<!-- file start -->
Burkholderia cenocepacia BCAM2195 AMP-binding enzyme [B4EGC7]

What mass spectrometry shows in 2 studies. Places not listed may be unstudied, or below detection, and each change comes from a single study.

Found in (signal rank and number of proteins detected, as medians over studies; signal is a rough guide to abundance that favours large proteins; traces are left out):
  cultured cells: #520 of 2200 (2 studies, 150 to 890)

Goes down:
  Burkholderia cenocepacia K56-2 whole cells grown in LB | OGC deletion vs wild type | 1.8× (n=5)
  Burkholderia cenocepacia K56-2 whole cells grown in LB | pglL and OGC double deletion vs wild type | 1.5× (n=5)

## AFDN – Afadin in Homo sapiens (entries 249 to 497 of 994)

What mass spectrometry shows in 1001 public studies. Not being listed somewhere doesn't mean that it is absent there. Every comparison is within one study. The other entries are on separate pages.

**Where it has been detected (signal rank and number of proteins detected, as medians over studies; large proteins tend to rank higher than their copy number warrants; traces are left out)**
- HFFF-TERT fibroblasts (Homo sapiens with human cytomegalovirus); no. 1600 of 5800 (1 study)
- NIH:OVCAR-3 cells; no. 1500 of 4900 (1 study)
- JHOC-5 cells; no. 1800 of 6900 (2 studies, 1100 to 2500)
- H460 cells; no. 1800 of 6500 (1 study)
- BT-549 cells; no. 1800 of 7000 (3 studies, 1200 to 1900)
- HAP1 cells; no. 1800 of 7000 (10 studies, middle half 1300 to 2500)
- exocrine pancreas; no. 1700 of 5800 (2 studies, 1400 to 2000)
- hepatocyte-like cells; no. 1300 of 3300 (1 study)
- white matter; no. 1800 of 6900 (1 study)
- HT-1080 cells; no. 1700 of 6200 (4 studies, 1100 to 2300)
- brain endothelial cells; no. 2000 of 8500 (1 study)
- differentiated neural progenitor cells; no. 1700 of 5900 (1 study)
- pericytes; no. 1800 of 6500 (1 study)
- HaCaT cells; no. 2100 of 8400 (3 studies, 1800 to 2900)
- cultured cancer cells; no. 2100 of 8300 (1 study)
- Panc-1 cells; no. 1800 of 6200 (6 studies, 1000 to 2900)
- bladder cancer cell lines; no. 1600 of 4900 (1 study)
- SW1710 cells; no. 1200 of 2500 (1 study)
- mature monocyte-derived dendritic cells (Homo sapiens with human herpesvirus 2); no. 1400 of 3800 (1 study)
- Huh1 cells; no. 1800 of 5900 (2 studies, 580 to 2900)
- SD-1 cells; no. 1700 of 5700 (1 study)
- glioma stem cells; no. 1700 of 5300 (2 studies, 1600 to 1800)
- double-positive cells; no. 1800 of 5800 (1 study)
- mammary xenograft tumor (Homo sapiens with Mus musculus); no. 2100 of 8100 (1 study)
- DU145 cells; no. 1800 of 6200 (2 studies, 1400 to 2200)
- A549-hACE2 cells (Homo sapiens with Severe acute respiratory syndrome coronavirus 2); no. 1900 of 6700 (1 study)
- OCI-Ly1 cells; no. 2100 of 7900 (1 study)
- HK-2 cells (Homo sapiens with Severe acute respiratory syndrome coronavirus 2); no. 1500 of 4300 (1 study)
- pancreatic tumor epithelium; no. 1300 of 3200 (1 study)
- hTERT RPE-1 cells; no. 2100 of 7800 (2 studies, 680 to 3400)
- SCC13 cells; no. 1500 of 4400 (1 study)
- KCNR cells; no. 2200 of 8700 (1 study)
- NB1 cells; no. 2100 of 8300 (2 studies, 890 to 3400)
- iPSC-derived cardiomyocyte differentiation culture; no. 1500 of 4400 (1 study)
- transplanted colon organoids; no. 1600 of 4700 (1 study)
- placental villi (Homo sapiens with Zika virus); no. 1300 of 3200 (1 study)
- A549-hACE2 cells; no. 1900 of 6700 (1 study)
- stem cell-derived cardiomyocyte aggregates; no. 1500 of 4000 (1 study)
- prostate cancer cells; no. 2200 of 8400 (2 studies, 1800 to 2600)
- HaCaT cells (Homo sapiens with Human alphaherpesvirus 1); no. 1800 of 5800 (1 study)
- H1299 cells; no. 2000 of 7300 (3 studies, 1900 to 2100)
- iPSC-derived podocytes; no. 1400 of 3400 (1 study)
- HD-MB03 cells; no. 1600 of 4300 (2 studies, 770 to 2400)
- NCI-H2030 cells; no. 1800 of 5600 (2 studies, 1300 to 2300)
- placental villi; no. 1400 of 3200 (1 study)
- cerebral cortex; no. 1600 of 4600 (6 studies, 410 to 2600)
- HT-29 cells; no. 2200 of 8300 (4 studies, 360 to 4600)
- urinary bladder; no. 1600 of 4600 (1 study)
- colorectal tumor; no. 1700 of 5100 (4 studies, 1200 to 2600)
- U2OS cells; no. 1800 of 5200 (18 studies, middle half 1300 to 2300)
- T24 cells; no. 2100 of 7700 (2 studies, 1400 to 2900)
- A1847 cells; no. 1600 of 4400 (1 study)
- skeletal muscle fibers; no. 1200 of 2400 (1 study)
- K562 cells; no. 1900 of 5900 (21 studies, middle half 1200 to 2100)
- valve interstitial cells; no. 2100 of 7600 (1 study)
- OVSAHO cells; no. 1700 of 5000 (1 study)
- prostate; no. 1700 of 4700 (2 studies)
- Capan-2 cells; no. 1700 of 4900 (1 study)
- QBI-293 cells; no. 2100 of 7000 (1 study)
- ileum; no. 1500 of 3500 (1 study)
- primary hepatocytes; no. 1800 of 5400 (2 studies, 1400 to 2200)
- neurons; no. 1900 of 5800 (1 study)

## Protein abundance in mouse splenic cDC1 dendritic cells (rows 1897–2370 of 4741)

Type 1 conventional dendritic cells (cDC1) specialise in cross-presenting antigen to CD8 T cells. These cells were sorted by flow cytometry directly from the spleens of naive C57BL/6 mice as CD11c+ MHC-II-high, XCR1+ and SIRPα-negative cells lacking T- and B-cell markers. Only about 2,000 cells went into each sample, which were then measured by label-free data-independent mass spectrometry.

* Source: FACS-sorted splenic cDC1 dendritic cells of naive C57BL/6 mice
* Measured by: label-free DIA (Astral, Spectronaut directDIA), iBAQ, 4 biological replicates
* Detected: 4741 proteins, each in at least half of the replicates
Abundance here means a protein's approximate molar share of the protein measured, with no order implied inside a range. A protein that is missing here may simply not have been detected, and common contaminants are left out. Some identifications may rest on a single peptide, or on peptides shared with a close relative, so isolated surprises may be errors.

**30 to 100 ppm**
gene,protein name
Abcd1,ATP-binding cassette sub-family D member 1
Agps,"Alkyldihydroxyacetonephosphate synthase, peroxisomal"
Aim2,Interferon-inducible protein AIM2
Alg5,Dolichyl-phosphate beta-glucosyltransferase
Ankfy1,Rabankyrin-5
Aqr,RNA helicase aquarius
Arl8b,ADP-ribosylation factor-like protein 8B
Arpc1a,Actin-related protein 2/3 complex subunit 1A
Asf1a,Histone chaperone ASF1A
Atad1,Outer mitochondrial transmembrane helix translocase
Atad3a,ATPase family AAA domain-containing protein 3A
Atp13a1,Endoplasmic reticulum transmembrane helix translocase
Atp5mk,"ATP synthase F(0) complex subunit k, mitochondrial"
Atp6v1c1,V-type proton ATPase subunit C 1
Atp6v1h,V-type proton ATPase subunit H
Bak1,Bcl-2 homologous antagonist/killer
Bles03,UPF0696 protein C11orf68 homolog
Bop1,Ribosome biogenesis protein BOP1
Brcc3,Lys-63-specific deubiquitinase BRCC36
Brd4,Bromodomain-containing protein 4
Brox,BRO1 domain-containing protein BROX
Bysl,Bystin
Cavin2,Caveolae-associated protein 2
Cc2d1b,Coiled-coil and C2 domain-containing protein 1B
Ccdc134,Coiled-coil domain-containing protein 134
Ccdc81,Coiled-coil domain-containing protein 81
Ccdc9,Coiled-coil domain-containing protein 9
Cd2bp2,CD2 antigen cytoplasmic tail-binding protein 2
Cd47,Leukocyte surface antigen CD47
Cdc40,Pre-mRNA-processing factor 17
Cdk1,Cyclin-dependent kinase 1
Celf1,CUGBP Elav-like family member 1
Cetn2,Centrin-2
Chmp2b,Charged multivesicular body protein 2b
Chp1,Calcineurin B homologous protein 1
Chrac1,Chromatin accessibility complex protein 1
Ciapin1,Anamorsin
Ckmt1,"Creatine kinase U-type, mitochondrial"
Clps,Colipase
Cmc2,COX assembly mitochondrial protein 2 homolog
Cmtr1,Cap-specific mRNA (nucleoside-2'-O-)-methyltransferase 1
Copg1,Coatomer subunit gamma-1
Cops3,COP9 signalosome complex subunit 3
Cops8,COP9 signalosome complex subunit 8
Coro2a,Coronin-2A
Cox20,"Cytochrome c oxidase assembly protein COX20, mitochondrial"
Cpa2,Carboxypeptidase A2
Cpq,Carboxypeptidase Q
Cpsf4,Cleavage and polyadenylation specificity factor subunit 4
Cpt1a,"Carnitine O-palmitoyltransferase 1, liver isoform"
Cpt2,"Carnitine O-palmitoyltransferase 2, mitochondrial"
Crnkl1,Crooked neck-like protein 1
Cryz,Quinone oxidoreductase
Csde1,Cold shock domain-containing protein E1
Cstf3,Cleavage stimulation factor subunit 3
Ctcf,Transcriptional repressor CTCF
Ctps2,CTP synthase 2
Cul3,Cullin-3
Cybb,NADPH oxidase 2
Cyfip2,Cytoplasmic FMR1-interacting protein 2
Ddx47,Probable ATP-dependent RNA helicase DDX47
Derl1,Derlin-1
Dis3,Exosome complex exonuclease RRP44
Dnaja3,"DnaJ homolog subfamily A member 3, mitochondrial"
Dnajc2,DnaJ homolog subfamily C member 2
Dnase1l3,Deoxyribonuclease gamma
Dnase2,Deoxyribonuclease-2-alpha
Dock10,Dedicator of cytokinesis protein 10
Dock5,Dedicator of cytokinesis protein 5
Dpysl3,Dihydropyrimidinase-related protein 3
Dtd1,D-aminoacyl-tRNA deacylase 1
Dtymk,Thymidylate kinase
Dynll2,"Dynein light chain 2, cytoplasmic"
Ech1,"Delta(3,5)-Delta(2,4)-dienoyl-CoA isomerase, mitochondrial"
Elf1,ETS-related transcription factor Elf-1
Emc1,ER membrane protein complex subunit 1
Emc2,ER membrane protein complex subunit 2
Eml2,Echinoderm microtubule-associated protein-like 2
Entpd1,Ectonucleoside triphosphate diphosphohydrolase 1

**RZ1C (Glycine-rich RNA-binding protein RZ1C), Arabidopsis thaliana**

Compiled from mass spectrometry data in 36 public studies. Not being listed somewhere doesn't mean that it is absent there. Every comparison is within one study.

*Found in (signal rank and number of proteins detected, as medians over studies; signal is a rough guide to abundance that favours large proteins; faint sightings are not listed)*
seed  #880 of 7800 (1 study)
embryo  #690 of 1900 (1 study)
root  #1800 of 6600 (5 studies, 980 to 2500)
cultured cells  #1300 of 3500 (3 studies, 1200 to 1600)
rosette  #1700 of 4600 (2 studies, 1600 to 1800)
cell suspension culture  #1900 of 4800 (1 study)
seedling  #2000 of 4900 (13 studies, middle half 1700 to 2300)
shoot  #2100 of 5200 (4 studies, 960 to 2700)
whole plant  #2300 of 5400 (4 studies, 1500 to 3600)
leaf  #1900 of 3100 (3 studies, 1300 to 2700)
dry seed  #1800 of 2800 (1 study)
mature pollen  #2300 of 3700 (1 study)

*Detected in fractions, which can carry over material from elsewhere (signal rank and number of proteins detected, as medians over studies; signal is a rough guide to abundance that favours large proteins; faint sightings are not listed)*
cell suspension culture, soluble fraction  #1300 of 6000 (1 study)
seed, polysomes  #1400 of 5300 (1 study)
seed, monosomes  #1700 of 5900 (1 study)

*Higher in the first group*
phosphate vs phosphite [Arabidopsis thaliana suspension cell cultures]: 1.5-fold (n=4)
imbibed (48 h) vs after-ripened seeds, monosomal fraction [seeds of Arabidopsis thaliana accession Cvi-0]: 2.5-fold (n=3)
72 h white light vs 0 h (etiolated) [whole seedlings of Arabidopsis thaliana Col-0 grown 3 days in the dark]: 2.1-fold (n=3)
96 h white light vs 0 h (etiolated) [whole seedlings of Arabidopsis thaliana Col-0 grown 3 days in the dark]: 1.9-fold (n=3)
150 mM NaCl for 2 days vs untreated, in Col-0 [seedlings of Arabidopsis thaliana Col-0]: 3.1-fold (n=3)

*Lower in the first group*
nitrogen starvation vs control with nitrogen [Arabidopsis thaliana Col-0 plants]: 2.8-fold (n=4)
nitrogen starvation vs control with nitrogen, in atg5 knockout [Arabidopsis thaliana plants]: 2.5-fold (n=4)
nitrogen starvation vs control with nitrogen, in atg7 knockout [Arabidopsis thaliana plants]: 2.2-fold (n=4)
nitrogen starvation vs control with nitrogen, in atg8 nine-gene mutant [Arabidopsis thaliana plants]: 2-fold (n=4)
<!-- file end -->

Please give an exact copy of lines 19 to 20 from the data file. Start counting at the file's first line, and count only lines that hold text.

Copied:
- white matter; no. 1800 of 6900 (1 study)
- HT-1080 cells; no. 1700 of 6200 (4 studies, 1100 to 2300)